Ketorolac is an effective non‐steroidal anti‐inflammatory drug, commonly used with local anaesthetics as part of local infiltration analgesia protocols following orthopaedic surgery. However, systemic uptake and drug action may be the major mechanism after local infiltration. The aims of this project were to study the effects of a small, systemically ineffective dose of ketorolac given intra‐articularly for post‐operative pain and also to study synovial inflammatory biomarkers. We investigated whether ketorolac affects pro‐inflammatory biomarkers in an in vitro model, as well.
In this placebo‐controlled, blind, randomized study, we analysed intra‐articular ketorolac (5 mg) in ambulatory minor knee surgery patients with moderate or severe pain (n = 44). We assessed post‐operative pain intensity (n = 44) and analysed microdialysis samples taken from knee synovial tissue every 20 min (n = 34). We also tested cyclooxygenase‐independent effects of ketorolac in synovial cells stimulated by prostaglandin E2 and chondroitin sulphate in vitro.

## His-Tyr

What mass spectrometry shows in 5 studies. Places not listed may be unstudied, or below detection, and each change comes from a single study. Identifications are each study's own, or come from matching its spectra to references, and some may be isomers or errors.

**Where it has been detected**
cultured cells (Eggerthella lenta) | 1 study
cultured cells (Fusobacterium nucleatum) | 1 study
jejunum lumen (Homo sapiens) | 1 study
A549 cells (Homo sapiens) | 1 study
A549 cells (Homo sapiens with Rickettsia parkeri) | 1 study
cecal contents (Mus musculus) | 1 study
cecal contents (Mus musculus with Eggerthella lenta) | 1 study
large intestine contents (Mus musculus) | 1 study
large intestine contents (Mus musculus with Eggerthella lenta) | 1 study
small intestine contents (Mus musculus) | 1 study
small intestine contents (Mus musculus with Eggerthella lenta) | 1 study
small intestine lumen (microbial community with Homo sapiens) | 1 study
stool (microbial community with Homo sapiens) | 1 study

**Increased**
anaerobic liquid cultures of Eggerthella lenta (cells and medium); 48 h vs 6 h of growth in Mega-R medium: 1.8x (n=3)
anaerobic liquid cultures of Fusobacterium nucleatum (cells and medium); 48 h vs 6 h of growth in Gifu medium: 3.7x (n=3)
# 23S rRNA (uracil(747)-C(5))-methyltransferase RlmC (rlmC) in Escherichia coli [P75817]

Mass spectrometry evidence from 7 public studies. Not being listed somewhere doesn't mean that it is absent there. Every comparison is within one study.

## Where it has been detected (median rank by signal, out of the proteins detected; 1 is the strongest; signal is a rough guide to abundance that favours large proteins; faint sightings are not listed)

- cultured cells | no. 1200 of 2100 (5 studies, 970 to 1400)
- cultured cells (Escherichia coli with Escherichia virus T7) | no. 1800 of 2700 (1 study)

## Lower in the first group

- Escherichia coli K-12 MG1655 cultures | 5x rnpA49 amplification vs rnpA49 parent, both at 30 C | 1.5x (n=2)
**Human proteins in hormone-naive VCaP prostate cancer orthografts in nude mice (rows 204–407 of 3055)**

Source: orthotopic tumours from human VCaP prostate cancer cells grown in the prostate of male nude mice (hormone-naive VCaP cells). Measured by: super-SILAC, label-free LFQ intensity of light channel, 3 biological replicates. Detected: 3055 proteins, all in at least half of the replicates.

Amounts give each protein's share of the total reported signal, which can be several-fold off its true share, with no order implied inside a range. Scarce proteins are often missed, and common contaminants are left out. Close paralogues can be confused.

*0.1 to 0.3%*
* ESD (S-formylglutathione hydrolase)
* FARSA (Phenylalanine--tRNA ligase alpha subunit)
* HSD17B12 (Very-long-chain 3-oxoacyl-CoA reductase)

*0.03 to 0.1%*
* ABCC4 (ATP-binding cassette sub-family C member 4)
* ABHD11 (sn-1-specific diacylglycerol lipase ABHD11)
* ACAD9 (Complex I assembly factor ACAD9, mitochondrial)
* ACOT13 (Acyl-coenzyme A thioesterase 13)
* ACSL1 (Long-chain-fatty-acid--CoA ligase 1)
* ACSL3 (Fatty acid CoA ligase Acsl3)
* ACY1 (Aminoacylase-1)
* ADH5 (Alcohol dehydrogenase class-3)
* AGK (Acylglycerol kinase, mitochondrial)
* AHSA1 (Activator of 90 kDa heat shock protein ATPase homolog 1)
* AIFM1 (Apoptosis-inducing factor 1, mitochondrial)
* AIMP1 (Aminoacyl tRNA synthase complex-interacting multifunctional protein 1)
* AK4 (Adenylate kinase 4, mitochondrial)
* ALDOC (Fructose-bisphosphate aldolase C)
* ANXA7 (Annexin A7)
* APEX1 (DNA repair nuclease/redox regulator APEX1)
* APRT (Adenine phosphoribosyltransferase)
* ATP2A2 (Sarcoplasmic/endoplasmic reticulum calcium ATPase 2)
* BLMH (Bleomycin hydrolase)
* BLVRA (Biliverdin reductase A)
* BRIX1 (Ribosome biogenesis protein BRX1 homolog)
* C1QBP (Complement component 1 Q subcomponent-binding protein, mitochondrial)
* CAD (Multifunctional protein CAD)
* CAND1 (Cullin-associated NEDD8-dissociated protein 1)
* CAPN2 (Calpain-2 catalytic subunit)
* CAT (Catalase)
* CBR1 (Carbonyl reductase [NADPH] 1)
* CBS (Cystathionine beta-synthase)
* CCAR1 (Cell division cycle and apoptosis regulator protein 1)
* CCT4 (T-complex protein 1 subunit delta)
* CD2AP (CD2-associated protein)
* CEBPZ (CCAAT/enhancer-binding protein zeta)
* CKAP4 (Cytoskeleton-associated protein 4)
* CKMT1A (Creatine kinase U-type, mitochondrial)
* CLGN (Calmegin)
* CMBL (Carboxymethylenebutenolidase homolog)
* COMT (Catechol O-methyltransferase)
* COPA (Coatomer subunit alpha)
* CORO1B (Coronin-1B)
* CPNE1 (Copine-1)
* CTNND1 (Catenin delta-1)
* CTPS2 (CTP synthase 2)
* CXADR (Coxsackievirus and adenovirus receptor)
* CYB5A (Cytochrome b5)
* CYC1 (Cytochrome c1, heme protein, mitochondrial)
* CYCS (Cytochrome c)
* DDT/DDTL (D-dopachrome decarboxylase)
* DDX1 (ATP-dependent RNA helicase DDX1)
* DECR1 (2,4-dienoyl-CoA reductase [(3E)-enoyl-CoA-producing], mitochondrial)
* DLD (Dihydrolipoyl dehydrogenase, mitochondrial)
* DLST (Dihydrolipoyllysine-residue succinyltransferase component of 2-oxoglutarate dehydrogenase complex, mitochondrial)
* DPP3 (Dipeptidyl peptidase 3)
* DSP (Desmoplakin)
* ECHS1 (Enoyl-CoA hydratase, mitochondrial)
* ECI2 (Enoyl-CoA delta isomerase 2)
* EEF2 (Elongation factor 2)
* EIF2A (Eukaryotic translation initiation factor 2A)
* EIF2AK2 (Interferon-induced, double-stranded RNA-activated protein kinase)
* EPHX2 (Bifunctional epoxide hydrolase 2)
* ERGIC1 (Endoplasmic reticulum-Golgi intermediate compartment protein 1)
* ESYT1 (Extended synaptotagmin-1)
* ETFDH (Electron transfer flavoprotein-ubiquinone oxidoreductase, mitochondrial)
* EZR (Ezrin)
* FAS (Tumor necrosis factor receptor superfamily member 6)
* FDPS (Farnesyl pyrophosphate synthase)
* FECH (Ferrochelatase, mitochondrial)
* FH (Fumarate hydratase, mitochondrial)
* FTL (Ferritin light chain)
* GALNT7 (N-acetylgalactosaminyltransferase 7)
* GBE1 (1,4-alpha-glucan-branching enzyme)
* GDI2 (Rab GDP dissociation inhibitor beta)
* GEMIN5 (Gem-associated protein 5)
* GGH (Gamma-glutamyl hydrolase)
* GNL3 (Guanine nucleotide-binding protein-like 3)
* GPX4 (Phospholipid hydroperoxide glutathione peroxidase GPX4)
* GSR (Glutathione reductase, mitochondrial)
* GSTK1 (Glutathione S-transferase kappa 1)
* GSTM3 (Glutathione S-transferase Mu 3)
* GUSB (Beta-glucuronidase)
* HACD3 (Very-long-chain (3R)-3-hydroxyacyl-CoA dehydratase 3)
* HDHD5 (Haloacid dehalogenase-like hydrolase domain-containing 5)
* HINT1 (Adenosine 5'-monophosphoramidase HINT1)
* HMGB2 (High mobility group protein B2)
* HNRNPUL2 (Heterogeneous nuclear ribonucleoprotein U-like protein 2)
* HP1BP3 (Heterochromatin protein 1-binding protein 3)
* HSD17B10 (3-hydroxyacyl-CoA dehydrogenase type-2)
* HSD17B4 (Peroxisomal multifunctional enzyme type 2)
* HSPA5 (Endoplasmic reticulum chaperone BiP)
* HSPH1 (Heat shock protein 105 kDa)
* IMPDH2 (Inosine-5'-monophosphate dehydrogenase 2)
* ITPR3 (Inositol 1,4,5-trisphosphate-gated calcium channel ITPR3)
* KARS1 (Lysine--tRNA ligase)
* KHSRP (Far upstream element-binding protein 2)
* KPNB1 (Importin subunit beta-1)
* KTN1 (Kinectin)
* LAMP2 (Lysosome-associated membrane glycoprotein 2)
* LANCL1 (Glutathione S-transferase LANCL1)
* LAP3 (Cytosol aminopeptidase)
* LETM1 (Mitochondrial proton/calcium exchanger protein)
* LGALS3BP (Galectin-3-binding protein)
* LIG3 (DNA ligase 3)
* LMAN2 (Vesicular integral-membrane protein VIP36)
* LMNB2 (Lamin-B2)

Intra‐articular ketorolac (5 mg) administration did not reduce pain or synovial pro‐inflammatory cytokines CXCL1, IL‐8, and MCP‐1, 0–120 min after knee arthroscopy. Female gender was a risk factor for moderate or severe pain (relative risk 1.45, 95% confidence interval 1.04–2.01). Paradoxically, ketorolac increased the release of CXCL1 and IL‐8 in prostaglandin E2 and chondroitin sulphate‐stimulated synovial cells in vitro.
Ketorolac prescribed at a low dose intra‐articularly does not produce any detectable analgesic effect after minor knee surgery.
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